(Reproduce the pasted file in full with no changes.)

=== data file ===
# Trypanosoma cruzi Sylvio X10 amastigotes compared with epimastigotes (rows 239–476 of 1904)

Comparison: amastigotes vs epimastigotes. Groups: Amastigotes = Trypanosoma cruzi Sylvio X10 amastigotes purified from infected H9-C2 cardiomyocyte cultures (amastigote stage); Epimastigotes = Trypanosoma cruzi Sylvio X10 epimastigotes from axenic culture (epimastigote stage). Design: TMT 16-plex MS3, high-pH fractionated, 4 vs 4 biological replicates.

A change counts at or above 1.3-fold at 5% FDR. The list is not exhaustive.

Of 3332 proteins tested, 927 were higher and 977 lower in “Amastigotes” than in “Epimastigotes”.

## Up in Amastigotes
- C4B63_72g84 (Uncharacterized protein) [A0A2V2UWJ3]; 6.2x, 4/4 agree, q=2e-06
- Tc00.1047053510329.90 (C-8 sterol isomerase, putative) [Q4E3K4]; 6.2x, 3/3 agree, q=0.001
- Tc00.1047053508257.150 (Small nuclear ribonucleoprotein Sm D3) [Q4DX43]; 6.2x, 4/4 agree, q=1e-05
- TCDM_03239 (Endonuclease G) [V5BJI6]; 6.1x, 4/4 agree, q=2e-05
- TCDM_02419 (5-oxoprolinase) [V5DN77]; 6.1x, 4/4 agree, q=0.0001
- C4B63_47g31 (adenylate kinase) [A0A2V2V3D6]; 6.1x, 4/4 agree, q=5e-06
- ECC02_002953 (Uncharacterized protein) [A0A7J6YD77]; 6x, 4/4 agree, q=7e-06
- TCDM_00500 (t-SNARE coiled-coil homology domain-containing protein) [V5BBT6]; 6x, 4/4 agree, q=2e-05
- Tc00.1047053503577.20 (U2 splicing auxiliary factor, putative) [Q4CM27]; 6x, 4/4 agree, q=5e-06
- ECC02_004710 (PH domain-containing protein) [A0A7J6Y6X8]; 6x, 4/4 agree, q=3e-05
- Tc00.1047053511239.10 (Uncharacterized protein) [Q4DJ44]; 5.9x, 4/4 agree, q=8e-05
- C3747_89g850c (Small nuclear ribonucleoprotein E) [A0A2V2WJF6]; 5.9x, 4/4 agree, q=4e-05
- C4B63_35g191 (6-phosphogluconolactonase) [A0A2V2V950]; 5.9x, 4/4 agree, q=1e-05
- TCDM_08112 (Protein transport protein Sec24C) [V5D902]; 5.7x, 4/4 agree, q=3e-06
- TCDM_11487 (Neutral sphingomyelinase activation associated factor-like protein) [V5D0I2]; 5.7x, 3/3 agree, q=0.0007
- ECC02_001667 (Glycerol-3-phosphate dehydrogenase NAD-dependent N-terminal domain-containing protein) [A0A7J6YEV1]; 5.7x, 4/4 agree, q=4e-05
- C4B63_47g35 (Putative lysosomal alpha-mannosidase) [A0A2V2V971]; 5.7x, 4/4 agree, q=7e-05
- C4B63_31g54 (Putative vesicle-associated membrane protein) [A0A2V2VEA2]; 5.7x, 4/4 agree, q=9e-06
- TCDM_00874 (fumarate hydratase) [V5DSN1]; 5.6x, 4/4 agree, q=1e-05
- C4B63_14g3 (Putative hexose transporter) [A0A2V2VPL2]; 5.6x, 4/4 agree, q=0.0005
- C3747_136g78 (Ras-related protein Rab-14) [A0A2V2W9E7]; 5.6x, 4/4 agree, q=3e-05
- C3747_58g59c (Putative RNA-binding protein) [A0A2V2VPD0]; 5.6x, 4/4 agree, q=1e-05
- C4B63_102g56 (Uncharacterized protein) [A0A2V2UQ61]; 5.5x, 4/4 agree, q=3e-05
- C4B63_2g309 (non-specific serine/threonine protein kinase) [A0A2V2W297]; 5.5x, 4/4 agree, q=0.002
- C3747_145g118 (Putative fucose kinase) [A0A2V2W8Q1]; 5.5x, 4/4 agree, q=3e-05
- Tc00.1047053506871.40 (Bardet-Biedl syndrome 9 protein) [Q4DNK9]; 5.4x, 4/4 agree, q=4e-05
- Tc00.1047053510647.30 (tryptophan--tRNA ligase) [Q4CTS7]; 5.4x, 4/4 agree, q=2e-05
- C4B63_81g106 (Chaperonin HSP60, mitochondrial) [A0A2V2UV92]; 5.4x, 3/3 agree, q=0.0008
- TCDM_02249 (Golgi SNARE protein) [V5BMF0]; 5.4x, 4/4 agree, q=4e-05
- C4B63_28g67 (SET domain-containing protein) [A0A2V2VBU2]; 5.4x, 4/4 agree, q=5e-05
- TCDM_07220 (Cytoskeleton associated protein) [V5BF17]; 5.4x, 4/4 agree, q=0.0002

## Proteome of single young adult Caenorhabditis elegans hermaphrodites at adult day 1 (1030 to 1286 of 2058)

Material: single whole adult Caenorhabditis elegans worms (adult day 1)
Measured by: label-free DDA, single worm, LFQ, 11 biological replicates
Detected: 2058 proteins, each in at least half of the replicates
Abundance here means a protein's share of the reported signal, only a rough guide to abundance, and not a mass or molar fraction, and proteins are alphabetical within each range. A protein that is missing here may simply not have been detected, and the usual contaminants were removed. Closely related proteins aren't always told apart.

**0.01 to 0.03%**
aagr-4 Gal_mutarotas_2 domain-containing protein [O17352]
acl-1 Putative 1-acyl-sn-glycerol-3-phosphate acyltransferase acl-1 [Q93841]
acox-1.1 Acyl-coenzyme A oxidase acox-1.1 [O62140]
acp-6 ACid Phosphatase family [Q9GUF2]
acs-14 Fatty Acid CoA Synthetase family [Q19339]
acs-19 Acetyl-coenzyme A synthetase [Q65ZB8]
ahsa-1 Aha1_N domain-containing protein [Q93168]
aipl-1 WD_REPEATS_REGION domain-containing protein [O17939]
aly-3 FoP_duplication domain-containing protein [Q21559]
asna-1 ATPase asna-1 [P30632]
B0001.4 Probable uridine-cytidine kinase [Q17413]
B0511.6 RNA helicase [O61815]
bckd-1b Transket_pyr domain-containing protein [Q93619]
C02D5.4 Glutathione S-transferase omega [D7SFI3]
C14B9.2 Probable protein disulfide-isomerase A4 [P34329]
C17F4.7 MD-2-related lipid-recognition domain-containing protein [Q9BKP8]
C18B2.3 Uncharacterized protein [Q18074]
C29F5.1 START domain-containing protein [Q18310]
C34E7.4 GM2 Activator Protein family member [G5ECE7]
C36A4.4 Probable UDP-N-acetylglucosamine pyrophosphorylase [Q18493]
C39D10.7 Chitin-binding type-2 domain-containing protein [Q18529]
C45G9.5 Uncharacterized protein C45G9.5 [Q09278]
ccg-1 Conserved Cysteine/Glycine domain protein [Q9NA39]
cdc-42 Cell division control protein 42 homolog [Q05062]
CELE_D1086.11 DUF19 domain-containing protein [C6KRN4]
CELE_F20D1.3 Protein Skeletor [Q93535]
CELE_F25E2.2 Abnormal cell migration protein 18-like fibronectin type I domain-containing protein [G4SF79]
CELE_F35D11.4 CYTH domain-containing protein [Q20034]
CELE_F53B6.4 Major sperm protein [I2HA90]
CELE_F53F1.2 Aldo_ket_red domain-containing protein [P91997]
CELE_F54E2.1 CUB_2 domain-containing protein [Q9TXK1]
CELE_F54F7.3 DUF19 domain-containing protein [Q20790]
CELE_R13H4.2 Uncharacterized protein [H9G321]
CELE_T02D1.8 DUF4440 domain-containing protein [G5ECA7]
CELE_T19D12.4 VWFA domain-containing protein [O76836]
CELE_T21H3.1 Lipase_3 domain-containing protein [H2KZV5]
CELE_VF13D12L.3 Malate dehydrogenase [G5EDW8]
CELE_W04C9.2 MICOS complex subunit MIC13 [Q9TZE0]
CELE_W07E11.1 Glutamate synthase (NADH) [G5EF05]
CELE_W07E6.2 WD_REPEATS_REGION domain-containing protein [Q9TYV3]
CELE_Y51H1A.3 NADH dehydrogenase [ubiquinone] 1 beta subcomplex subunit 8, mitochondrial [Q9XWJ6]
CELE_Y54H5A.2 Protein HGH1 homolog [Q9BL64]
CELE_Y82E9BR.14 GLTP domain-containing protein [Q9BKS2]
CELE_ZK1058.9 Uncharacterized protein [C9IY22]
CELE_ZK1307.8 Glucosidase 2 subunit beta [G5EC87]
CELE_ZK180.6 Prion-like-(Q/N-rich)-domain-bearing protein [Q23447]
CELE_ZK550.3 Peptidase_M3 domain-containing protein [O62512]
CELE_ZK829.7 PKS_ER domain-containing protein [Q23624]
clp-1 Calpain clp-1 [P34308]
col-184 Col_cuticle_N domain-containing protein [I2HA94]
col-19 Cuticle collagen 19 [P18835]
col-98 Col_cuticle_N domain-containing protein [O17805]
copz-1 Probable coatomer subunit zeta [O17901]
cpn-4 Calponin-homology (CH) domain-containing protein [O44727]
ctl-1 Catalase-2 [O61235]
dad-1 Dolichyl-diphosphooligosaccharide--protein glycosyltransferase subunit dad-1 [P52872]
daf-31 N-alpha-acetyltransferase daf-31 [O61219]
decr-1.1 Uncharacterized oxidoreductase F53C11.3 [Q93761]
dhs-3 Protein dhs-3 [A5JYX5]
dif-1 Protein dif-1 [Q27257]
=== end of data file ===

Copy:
# Trypanosoma cruzi Sylvio X10 amastigotes compared with epimastigotes (rows 239–476 of 1904)

Comparison: amastigotes vs epimastigotes. Groups: Amastigotes = Trypanosoma cruzi Sylvio X10 amastigotes purified from infected H9-C2 cardiomyocyte cultures (amastigote stage); Epimastigotes = Trypanosoma cruzi Sylvio X10 epimastigotes from axenic culture (epimastigote stage). Design: TMT 16-plex MS3, high-pH fractionated, 4 vs 4 biological replicates.

A change counts at or above 1.3-fold at 5% FDR. The list is not exhaustive.

Of 3332 proteins tested, 927 were higher and 977 lower in “Amastigotes” than in “Epimastigotes”.

## Up in Amastigotes
- C4B63_72g84 (Uncharacterized protein) [A0A2V2UWJ3]; 6.2x, 4/4 agree, q=2e-06
- Tc00.1047053510329.90 (C-8 sterol isomerase, putative) [Q4E3K4]; 6.2x, 3/3 agree, q=0.001
- Tc00.1047053508257.150 (Small nuclear ribonucleoprotein Sm D3) [Q4DX43]; 6.2x, 4/4 agree, q=1e-05
- TCDM_03239 (Endonuclease G) [V5BJI6]; 6.1x, 4/4 agree, q=2e-05
- TCDM_02419 (5-oxoprolinase) [V5DN77]; 6.1x, 4/4 agree, q=0.0001
- C4B63_47g31 (adenylate kinase) [A0A2V2V3D6]; 6.1x, 4/4 agree, q=5e-06
- ECC02_002953 (Uncharacterized protein) [A0A7J6YD77]; 6x, 4/4 agree, q=7e-06
- TCDM_00500 (t-SNARE coiled-coil homology domain-containing protein) [V5BBT6]; 6x, 4/4 agree, q=2e-05
- Tc00.1047053503577.20 (U2 splicing auxiliary factor, putative) [Q4CM27]; 6x, 4/4 agree, q=5e-06
- ECC02_004710 (PH domain-containing protein) [A0A7J6Y6X8]; 6x, 4/4 agree, q=3e-05
- Tc00.1047053511239.10 (Uncharacterized protein) [Q4DJ44]; 5.9x, 4/4 agree, q=8e-05
- C3747_89g850c (Small nuclear ribonucleoprotein E) [A0A2V2WJF6]; 5.9x, 4/4 agree, q=4e-05
- C4B63_35g191 (6-phosphogluconolactonase) [A0A2V2V950]; 5.9x, 4/4 agree, q=1e-05
- TCDM_08112 (Protein transport protein Sec24C) [V5D902]; 5.7x, 4/4 agree, q=3e-06
- TCDM_11487 (Neutral sphingomyelinase activation associated factor-like protein) [V5D0I2]; 5.7x, 3/3 agree, q=0.0007
- ECC02_001667 (Glycerol-3-phosphate dehydrogenase NAD-dependent N-terminal domain-containing protein) [A0A7J6YEV1]; 5.7x, 4/4 agree, q=4e-05
- C4B63_47g35 (Putative lysosomal alpha-mannosidase) [A0A2V2V971]; 5.7x, 4/4 agree, q=7e-05
- C4B63_31g54 (Putative vesicle-associated membrane protein) [A0A2V2VEA2]; 5.7x, 4/4 agree, q=9e-06
- TCDM_00874 (fumarate hydratase) [V5DSN1]; 5.6x, 4/4 agree, q=1e-05
- C4B63_14g3 (Putative hexose transporter) [A0A2V2VPL2]; 5.6x, 4/4 agree, q=0.0005
- C3747_136g78 (Ras-related protein Rab-14) [A0A2V2W9E7]; 5.6x, 4/4 agree, q=3e-05
- C3747_58g59c (Putative RNA-binding protein) [A0A2V2VPD0]; 5.6x, 4/4 agree, q=1e-05
- C4B63_102g56 (Uncharacterized protein) [A0A2V2UQ61]; 5.5x, 4/4 agree, q=3e-05
- C4B63_2g309 (non-specific serine/threonine protein kinase) [A0A2V2W297]; 5.5x, 4/4 agree, q=0.002
- C3747_145g118 (Putative fucose kinase) [A0A2V2W8Q1]; 5.5x, 4/4 agree, q=3e-05
- Tc00.1047053506871.40 (Bardet-Biedl syndrome 9 protein) [Q4DNK9]; 5.4x, 4/4 agree, q=4e-05
- Tc00.1047053510647.30 (tryptophan--tRNA ligase) [Q4CTS7]; 5.4x, 4/4 agree, q=2e-05
- C4B63_81g106 (Chaperonin HSP60, mitochondrial) [A0A2V2UV92]; 5.4x, 3/3 agree, q=0.0008
- TCDM_02249 (Golgi SNARE protein) [V5BMF0]; 5.4x, 4/4 agree, q=4e-05
- C4B63_28g67 (SET domain-containing protein) [A0A2V2VBU2]; 5.4x, 4/4 agree, q=5e-05
- TCDM_07220 (Cytoskeleton associated protein) [V5BF17]; 5.4x, 4/4 agree, q=0.0002

## Proteome of single young adult Caenorhabditis elegans hermaphrodites at adult day 1 (1030 to 1286 of 2058)

Material: single whole adult Caenorhabditis elegans worms (adult day 1)
Measured by: label-free DDA, single worm, LFQ, 11 biological replicates
Detected: 2058 proteins, each in at least half of the replicates
Abundance here means a protein's share of the reported signal, only a rough guide to abundance, and not a mass or molar fraction, and proteins are alphabetical within each range. A protein that is missing here may simply not have been detected, and the usual contaminants were removed. Closely related proteins aren't always told apart.

**0.01 to 0.03%**
aagr-4 Gal_mutarotas_2 domain-containing protein [O17352]
acl-1 Putative 1-acyl-sn-glycerol-3-phosphate acyltransferase acl-1 [Q93841]
acox-1.1 Acyl-coenzyme A oxidase acox-1.1 [O62140]
acp-6 ACid Phosphatase family [Q9GUF2]
acs-14 Fatty Acid CoA Synthetase family [Q19339]
acs-19 Acetyl-coenzyme A synthetase [Q65ZB8]
ahsa-1 Aha1_N domain-containing protein [Q93168]
aipl-1 WD_REPEATS_REGION domain-containing protein [O17939]
aly-3 FoP_duplication domain-containing protein [Q21559]
asna-1 ATPase asna-1 [P30632]
B0001.4 Probable uridine-cytidine kinase [Q17413]
B0511.6 RNA helicase [O61815]
bckd-1b Transket_pyr domain-containing protein [Q93619]
C02D5.4 Glutathione S-transferase omega [D7SFI3]
C14B9.2 Probable protein disulfide-isomerase A4 [P34329]
C17F4.7 MD-2-related lipid-recognition domain-containing protein [Q9BKP8]
C18B2.3 Uncharacterized protein [Q18074]
C29F5.1 START domain-containing protein [Q18310]
C34E7.4 GM2 Activator Protein family member [G5ECE7]
C36A4.4 Probable UDP-N-acetylglucosamine pyrophosphorylase [Q18493]
C39D10.7 Chitin-binding type-2 domain-containing protein [Q18529]
C45G9.5 Uncharacterized protein C45G9.5 [Q09278]
ccg-1 Conserved Cysteine/Glycine domain protein [Q9NA39]
cdc-42 Cell division control protein 42 homolog [Q05062]
CELE_D1086.11 DUF19 domain-containing protein [C6KRN4]
CELE_F20D1.3 Protein Skeletor [Q93535]
CELE_F25E2.2 Abnormal cell migration protein 18-like fibronectin type I domain-containing protein [G4SF79]
CELE_F35D11.4 CYTH domain-containing protein [Q20034]
CELE_F53B6.4 Major sperm protein [I2HA90]
CELE_F53F1.2 Aldo_ket_red domain-containing protein [P91997]
CELE_F54E2.1 CUB_2 domain-containing protein [Q9TXK1]
CELE_F54F7.3 DUF19 domain-containing protein [Q20790]
CELE_R13H4.2 Uncharacterized protein [H9G321]
CELE_T02D1.8 DUF4440 domain-containing protein [G5ECA7]
CELE_T19D12.4 VWFA domain-containing protein [O76836]
CELE_T21H3.1 Lipase_3 domain-containing protein [H2KZV5]
CELE_VF13D12L.3 Malate dehydrogenase [G5EDW8]
CELE_W04C9.2 MICOS complex subunit MIC13 [Q9TZE0]
CELE_W07E11.1 Glutamate synthase (NADH) [G5EF05]
CELE_W07E6.2 WD_REPEATS_REGION domain-containing protein [Q9TYV3]
CELE_Y51H1A.3 NADH dehydrogenase [ubiquinone] 1 beta subcomplex subunit 8, mitochondrial [Q9XWJ6]
CELE_Y54H5A.2 Protein HGH1 homolog [Q9BL64]
CELE_Y82E9BR.14 GLTP domain-containing protein [Q9BKS2]
CELE_ZK1058.9 Uncharacterized protein [C9IY22]
CELE_ZK1307.8 Glucosidase 2 subunit beta [G5EC87]
CELE_ZK180.6 Prion-like-(Q/N-rich)-domain-bearing protein [Q23447]
CELE_ZK550.3 Peptidase_M3 domain-containing protein [O62512]
CELE_ZK829.7 PKS_ER domain-containing protein [Q23624]
clp-1 Calpain clp-1 [P34308]
col-184 Col_cuticle_N domain-containing protein [I2HA94]
col-19 Cuticle collagen 19 [P18835]
col-98 Col_cuticle_N domain-containing protein [O17805]
copz-1 Probable coatomer subunit zeta [O17901]
cpn-4 Calponin-homology (CH) domain-containing protein [O44727]
ctl-1 Catalase-2 [O61235]
dad-1 Dolichyl-diphosphooligosaccharide--protein glycosyltransferase subunit dad-1 [P52872]
daf-31 N-alpha-acetyltransferase daf-31 [O61219]
decr-1.1 Uncharacterized oxidoreductase F53C11.3 [Q93761]
dhs-3 Protein dhs-3 [A5JYX5]
dif-1 Protein dif-1 [Q27257]